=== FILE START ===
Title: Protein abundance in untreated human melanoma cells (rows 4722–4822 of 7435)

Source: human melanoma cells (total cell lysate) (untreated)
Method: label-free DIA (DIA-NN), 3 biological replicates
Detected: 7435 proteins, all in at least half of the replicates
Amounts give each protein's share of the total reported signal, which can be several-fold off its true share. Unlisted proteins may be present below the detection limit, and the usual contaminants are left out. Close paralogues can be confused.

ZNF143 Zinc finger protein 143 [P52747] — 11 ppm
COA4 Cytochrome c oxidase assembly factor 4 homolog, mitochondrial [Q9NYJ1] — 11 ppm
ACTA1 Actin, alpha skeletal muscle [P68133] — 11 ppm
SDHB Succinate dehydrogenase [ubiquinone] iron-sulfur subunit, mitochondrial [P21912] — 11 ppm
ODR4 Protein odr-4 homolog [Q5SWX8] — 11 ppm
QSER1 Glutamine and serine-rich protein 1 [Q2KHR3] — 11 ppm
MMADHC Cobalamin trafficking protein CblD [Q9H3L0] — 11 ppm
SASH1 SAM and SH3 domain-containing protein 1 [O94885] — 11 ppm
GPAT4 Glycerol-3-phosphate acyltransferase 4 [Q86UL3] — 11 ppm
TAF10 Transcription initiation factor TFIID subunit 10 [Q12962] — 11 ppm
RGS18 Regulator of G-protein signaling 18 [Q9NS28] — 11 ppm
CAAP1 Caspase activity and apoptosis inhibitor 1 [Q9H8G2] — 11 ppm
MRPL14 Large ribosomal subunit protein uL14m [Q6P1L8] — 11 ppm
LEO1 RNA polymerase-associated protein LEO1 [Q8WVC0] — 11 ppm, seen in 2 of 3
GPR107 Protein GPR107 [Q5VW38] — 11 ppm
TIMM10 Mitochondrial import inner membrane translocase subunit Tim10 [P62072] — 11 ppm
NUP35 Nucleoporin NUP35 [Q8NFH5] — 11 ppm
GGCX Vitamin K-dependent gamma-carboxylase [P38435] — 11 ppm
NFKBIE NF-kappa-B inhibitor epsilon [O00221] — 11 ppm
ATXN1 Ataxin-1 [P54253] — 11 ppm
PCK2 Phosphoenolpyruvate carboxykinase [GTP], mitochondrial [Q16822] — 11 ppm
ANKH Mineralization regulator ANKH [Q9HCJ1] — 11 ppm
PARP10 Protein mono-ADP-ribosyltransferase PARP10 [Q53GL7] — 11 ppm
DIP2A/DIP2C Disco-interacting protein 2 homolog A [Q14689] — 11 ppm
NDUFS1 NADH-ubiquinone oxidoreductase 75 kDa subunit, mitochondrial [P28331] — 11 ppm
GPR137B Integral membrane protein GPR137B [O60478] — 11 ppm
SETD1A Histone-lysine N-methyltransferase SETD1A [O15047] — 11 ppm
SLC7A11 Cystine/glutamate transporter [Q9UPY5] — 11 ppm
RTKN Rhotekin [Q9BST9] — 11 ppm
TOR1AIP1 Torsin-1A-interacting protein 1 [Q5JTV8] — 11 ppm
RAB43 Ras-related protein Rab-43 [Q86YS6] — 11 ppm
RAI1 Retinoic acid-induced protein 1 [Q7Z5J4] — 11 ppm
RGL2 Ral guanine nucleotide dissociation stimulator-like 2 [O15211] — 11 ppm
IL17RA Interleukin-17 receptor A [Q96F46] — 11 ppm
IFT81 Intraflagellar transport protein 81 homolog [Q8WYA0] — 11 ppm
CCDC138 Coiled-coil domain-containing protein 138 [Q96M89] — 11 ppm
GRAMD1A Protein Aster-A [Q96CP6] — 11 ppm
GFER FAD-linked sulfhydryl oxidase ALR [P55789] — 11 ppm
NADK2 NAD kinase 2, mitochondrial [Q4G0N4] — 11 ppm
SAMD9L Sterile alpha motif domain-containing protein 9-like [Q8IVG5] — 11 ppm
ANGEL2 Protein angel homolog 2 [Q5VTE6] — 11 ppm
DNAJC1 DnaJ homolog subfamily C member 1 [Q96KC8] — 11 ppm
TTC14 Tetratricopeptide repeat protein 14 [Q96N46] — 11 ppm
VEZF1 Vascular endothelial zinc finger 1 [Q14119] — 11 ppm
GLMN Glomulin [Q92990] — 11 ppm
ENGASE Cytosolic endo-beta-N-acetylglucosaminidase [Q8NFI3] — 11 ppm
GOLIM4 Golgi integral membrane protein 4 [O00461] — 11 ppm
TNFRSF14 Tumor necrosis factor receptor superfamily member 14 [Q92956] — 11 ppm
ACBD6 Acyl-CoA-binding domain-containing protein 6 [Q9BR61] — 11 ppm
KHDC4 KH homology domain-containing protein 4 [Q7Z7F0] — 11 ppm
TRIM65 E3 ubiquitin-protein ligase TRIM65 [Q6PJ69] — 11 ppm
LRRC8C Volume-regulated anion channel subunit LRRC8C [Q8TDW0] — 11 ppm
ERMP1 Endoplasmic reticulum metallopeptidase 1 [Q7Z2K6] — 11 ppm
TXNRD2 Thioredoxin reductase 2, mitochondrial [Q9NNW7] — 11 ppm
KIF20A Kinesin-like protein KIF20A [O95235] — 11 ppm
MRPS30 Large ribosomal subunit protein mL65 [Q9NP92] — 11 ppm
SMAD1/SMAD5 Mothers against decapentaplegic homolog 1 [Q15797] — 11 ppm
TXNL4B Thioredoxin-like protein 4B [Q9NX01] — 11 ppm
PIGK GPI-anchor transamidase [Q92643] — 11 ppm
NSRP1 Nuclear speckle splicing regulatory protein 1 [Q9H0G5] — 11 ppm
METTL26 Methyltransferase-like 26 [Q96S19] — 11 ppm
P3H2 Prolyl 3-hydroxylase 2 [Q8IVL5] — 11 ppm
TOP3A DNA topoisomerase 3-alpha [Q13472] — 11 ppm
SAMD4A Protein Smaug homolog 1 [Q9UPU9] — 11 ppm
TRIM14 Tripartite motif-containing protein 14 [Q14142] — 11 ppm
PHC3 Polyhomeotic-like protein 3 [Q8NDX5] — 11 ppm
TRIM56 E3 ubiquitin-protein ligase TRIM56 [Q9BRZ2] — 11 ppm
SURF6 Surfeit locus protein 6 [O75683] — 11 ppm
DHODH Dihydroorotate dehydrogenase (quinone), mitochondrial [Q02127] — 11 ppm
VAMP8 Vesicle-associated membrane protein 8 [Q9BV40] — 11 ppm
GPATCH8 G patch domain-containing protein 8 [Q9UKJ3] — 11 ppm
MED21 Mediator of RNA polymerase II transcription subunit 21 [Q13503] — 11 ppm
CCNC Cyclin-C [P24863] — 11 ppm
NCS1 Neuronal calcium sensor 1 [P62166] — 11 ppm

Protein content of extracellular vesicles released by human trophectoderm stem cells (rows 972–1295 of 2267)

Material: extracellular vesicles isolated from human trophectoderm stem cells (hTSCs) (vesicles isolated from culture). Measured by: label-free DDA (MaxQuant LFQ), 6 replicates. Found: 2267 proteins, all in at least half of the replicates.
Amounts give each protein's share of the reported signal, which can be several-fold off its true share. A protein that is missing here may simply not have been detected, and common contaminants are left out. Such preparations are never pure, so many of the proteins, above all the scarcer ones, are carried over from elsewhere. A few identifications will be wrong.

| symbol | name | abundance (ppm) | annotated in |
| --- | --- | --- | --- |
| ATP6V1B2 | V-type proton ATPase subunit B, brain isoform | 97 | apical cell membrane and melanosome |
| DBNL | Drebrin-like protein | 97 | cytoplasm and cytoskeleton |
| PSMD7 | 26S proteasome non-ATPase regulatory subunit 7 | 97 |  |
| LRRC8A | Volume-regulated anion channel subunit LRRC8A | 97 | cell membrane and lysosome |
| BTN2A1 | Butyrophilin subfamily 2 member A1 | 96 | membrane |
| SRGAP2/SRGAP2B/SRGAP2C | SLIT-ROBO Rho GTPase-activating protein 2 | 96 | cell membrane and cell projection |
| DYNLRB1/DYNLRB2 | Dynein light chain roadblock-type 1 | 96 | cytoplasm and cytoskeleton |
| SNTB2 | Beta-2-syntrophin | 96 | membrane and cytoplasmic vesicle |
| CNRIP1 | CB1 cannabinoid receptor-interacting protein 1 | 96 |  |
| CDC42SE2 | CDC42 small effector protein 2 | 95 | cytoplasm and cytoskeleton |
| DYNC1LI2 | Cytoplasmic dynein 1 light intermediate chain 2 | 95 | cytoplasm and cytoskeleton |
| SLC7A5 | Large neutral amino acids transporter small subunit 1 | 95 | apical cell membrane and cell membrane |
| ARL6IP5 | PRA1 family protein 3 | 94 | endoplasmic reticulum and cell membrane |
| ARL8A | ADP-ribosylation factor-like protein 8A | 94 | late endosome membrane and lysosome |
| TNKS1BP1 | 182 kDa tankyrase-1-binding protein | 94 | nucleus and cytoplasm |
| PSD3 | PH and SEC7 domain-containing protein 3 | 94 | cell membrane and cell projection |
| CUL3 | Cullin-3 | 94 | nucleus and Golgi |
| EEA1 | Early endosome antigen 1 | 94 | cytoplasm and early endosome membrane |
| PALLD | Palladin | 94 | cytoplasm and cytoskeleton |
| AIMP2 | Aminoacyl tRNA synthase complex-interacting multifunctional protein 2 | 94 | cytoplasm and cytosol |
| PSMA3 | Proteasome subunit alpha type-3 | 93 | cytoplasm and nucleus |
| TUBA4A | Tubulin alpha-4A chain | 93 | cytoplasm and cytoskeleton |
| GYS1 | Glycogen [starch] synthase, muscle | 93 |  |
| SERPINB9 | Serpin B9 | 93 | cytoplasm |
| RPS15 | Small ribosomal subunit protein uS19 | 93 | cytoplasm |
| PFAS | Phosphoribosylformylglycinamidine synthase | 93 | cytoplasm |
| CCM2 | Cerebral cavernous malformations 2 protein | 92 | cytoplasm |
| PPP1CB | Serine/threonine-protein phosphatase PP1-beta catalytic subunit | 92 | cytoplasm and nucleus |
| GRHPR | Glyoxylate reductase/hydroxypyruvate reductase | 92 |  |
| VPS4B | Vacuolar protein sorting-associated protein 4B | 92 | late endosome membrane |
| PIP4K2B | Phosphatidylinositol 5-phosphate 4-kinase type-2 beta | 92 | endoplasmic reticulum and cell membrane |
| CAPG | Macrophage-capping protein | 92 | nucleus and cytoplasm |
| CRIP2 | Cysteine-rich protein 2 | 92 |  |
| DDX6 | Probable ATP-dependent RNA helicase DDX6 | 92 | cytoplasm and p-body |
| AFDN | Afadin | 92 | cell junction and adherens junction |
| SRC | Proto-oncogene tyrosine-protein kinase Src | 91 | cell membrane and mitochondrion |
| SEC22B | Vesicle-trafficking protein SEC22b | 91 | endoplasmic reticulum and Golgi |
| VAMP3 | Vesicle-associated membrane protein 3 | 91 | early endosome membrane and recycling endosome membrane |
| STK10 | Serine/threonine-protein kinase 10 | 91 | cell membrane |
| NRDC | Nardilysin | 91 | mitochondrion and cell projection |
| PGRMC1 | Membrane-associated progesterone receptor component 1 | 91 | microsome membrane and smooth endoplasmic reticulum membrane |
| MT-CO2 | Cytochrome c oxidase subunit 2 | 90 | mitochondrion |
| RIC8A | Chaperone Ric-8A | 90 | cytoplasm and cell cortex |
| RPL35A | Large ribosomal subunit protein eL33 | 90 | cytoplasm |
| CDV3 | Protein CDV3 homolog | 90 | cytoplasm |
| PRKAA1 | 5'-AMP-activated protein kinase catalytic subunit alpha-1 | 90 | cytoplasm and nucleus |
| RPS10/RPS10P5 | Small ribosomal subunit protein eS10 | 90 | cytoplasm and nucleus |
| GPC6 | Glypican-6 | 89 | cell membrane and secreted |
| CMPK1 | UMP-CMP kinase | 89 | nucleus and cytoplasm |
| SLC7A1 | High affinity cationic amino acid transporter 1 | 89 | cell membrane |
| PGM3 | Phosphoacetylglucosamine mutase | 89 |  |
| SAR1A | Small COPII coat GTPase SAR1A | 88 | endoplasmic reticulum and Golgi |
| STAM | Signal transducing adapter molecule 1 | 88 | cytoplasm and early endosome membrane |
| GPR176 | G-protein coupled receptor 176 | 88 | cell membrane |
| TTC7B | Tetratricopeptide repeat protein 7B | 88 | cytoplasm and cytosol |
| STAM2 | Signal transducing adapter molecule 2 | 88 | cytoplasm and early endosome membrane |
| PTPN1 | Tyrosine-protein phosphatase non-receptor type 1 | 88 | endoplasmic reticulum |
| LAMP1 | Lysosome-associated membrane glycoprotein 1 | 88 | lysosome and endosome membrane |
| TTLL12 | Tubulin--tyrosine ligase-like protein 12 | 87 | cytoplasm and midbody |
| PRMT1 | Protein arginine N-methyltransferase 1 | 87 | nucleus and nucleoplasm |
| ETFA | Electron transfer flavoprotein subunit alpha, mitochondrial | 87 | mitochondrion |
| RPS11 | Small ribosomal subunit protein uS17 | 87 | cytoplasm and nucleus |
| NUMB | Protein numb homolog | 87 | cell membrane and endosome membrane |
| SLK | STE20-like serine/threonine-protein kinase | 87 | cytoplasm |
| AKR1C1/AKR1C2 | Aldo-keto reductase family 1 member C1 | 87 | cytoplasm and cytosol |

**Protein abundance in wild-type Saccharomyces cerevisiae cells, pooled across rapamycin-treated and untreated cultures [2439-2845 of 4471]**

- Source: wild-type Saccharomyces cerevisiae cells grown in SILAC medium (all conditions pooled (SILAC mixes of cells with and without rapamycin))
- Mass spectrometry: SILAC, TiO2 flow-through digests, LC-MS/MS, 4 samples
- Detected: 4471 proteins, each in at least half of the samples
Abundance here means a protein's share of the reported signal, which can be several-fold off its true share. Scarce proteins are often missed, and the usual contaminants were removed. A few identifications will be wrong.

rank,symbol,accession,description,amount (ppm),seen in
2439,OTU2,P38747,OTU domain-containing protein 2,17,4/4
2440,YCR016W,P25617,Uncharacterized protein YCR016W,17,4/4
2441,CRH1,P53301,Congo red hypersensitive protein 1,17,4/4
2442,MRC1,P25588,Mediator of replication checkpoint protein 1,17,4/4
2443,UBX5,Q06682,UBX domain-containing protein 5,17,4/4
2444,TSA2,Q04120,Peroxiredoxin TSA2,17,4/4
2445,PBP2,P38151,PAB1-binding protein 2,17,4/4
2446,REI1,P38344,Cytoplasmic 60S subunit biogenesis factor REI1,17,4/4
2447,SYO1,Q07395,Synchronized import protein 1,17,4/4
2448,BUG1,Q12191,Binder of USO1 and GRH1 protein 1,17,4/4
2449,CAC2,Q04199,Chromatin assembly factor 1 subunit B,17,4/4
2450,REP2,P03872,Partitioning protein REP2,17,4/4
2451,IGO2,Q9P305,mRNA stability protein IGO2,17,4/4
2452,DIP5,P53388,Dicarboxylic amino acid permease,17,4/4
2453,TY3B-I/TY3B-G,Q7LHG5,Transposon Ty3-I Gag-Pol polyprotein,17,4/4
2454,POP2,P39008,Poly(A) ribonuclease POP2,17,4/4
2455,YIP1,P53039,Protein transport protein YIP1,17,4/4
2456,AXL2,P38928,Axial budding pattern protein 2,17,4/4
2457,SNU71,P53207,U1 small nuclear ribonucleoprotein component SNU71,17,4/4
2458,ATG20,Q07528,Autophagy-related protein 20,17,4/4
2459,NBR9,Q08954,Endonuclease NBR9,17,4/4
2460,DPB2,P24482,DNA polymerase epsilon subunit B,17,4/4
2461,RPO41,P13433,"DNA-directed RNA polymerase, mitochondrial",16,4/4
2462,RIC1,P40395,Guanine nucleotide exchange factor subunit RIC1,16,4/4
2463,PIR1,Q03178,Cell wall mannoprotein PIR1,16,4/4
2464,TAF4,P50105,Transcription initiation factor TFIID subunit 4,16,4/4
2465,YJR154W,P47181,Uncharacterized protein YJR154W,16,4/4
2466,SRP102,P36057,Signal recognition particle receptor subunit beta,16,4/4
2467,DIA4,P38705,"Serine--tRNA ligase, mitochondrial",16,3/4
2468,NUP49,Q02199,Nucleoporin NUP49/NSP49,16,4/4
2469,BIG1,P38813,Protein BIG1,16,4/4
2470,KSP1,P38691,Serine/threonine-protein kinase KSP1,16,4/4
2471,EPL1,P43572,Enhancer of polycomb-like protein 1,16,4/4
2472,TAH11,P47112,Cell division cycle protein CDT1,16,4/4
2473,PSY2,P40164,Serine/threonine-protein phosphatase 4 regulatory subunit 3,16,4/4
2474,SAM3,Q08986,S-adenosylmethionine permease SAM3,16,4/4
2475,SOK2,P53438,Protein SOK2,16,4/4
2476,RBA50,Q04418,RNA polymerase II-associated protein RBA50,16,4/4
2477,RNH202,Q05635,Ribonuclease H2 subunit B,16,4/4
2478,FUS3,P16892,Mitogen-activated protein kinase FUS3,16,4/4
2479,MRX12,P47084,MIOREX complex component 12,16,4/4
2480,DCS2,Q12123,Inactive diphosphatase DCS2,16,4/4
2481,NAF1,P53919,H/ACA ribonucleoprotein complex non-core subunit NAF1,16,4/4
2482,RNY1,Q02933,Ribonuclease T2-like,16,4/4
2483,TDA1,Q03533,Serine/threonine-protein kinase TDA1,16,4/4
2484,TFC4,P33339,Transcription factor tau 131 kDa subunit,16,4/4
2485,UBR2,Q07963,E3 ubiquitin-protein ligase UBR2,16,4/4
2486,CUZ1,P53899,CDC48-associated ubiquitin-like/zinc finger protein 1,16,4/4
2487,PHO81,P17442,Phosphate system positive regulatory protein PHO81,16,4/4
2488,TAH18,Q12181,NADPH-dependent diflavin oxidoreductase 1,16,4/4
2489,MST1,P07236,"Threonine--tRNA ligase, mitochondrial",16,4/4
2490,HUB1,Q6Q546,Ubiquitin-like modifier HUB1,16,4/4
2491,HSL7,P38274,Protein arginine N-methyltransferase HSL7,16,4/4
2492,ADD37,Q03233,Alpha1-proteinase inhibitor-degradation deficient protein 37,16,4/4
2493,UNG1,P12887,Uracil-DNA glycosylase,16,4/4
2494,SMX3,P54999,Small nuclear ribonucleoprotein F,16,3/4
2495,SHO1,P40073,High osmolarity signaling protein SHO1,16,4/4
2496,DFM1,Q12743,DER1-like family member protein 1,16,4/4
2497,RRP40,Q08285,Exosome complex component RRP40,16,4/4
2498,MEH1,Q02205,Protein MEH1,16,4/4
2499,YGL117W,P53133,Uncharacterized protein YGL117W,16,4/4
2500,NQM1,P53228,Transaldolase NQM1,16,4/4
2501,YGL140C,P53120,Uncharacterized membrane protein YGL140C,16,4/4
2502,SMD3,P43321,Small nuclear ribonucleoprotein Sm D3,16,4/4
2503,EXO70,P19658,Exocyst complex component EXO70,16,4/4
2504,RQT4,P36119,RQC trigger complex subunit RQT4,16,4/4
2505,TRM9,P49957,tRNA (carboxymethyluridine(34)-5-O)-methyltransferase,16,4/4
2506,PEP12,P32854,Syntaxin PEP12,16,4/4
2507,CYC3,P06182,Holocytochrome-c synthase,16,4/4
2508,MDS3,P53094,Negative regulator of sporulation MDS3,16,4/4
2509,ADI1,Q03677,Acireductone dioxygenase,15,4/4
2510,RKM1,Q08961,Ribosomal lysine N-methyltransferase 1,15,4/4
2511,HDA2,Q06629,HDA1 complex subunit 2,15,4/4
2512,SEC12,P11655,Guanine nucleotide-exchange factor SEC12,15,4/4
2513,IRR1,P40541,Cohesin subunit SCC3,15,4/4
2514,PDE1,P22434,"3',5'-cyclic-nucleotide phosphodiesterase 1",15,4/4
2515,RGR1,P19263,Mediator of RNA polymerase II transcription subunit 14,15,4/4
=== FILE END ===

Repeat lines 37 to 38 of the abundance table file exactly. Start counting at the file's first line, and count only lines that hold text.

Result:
RAI1 Retinoic acid-induced protein 1 [Q7Z5J4] — 11 ppm
RGL2 Ral guanine nucleotide dissociation stimulator-like 2 [O15211] — 11 ppm